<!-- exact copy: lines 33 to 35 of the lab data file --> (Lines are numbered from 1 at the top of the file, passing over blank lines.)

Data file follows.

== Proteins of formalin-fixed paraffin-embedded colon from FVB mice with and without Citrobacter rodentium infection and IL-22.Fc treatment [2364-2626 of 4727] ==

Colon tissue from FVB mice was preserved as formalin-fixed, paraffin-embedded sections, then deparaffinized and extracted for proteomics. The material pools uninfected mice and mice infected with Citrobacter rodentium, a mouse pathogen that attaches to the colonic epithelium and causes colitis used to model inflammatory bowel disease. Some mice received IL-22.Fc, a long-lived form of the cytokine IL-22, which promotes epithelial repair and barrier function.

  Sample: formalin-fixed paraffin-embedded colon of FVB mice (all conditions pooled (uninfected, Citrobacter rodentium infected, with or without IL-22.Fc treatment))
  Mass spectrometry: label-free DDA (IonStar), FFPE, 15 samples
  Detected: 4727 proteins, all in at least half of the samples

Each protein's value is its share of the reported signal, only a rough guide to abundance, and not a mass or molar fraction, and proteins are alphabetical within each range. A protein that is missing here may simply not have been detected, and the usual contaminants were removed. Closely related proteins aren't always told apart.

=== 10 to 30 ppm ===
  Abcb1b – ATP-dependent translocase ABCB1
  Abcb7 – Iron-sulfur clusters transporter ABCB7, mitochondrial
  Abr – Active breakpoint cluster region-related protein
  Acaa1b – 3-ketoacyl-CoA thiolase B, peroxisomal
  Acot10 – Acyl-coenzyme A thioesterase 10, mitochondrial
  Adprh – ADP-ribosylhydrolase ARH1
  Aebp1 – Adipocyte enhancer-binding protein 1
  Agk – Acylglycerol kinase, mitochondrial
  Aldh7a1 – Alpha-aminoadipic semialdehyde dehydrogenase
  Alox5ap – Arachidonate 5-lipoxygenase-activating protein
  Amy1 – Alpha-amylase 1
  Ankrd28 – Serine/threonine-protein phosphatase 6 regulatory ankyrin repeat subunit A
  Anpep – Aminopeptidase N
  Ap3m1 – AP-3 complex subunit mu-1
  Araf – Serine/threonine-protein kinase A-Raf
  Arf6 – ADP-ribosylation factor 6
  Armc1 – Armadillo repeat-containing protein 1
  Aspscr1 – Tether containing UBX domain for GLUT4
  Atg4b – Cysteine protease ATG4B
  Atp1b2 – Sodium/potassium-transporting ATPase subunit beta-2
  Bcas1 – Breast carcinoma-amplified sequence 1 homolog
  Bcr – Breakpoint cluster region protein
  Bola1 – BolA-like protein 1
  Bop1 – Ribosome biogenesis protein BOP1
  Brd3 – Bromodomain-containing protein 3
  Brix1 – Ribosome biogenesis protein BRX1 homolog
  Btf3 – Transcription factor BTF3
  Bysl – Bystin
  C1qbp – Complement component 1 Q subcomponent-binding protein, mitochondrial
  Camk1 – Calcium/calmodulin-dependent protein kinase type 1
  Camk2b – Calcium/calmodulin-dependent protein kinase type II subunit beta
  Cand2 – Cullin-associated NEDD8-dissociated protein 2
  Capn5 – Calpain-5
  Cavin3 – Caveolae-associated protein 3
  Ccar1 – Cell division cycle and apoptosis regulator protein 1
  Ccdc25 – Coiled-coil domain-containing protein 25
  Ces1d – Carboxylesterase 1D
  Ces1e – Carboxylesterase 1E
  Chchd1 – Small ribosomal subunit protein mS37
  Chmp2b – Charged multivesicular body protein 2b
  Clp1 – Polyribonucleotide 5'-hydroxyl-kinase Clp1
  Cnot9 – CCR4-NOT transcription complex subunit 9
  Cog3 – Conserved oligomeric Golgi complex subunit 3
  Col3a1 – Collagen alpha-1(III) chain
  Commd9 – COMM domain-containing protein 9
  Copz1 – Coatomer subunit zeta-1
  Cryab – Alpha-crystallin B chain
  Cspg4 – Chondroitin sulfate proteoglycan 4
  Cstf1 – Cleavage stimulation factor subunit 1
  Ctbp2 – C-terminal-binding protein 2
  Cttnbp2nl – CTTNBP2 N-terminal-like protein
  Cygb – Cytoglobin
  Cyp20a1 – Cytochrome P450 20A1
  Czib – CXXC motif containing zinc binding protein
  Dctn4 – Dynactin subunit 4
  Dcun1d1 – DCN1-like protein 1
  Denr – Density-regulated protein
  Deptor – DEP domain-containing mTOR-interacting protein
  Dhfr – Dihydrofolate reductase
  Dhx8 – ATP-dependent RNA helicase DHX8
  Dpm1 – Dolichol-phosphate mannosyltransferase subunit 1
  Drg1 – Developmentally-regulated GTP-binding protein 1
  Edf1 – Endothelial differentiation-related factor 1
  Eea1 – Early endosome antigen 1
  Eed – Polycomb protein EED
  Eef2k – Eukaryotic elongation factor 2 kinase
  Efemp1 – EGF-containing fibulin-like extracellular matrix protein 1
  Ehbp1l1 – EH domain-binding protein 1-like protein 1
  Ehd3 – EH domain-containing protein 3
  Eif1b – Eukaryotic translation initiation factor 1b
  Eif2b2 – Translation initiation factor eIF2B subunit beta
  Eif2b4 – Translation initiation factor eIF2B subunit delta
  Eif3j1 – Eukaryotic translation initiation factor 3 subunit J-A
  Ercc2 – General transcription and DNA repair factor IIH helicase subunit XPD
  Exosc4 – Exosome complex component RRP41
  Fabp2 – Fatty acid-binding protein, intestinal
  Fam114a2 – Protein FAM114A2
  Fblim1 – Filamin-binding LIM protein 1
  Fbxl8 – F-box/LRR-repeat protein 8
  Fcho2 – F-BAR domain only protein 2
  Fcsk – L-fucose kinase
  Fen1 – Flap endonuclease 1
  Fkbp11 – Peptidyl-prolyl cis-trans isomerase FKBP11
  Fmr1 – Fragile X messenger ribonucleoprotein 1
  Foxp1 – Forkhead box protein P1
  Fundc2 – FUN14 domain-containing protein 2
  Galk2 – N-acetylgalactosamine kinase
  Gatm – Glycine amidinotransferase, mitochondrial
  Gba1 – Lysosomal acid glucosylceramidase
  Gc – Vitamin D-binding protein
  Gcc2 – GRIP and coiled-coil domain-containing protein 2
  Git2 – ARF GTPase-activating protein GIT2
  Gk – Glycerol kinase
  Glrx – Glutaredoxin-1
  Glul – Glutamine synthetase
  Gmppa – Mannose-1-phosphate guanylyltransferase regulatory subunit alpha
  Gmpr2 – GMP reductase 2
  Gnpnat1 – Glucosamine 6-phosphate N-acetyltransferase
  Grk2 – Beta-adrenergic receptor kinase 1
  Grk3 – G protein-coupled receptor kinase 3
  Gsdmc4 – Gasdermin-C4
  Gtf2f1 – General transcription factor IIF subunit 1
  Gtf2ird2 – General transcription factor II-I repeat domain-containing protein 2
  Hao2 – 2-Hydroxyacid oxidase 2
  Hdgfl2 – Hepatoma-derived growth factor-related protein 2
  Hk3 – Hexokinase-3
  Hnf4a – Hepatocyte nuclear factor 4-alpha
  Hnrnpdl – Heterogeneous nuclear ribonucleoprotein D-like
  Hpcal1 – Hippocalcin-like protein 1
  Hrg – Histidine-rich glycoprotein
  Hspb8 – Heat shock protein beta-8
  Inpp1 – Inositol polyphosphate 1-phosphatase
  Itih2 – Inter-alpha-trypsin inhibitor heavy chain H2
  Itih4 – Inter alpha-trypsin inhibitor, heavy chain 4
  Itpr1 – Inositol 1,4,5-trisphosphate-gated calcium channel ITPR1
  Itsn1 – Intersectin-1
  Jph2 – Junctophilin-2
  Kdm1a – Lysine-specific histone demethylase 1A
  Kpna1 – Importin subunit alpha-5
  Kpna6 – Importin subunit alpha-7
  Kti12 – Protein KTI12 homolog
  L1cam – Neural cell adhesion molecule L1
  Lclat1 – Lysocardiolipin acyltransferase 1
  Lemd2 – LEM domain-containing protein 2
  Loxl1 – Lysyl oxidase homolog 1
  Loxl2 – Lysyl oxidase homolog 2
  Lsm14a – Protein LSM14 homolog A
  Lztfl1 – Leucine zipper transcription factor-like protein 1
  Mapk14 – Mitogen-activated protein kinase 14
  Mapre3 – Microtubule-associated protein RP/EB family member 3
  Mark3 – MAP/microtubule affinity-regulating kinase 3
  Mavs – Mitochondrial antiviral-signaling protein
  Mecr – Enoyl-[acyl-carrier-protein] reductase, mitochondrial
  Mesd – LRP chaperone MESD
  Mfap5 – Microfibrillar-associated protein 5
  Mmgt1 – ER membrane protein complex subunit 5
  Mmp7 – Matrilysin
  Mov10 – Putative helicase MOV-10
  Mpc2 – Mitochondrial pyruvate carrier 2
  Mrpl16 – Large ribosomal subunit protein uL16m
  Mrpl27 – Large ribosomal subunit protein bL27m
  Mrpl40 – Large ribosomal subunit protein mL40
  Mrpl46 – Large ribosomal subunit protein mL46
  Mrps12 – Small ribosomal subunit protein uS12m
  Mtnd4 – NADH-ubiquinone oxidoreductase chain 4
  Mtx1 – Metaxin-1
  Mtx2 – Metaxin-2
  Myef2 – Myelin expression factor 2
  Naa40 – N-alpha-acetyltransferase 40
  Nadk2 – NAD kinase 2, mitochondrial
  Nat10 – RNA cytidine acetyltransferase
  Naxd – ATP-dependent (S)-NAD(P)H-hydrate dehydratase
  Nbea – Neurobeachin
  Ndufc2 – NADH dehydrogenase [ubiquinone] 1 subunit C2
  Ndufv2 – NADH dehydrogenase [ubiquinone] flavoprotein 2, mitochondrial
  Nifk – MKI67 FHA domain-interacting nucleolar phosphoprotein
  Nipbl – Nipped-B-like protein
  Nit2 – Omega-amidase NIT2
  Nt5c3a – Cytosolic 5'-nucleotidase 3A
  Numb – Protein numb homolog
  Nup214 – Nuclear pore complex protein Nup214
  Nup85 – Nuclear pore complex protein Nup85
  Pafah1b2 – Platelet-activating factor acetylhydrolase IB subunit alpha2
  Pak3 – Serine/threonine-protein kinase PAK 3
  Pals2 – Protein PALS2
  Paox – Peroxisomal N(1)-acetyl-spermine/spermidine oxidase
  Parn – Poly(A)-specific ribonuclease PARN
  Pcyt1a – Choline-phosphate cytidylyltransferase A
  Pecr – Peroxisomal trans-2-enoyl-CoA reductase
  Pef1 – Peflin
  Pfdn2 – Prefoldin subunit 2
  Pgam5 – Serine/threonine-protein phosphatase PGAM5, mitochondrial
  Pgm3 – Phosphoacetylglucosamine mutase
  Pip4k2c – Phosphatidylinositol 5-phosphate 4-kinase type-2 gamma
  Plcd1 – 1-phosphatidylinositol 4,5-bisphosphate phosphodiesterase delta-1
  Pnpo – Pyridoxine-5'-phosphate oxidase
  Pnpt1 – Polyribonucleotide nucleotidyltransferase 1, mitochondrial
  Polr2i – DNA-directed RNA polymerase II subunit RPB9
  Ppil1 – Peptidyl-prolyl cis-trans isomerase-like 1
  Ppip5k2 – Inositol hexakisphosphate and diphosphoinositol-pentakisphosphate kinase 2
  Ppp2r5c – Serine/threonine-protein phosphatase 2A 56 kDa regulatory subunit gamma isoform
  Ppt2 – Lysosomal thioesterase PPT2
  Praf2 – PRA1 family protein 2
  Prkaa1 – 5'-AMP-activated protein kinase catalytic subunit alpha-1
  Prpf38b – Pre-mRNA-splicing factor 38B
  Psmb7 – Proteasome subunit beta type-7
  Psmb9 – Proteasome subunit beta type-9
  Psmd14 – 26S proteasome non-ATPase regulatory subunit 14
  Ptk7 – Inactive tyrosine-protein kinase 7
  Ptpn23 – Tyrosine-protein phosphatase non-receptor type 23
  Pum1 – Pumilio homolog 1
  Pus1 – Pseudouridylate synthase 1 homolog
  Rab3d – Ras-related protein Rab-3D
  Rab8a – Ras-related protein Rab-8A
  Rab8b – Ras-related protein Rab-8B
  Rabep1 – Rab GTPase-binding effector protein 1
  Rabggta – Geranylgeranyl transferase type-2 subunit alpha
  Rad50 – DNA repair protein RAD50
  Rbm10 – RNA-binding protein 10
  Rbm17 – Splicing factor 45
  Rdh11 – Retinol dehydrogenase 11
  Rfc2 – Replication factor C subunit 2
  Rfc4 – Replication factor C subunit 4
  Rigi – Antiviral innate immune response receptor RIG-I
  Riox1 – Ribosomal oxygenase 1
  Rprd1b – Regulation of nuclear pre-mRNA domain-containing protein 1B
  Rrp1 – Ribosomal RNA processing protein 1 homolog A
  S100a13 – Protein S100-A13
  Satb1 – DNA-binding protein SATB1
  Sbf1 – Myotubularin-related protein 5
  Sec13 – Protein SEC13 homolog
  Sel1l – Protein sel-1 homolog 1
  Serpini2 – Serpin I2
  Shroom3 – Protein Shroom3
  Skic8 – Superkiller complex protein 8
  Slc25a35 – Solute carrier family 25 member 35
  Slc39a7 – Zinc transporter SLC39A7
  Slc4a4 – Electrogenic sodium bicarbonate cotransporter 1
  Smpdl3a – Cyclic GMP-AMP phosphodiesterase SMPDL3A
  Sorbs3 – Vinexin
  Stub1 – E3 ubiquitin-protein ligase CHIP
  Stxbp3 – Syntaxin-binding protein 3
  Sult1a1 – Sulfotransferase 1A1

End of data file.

  Brix1 – Ribosome biogenesis protein BRX1 homolog
  Btf3 – Transcription factor BTF3
  Bysl – Bystin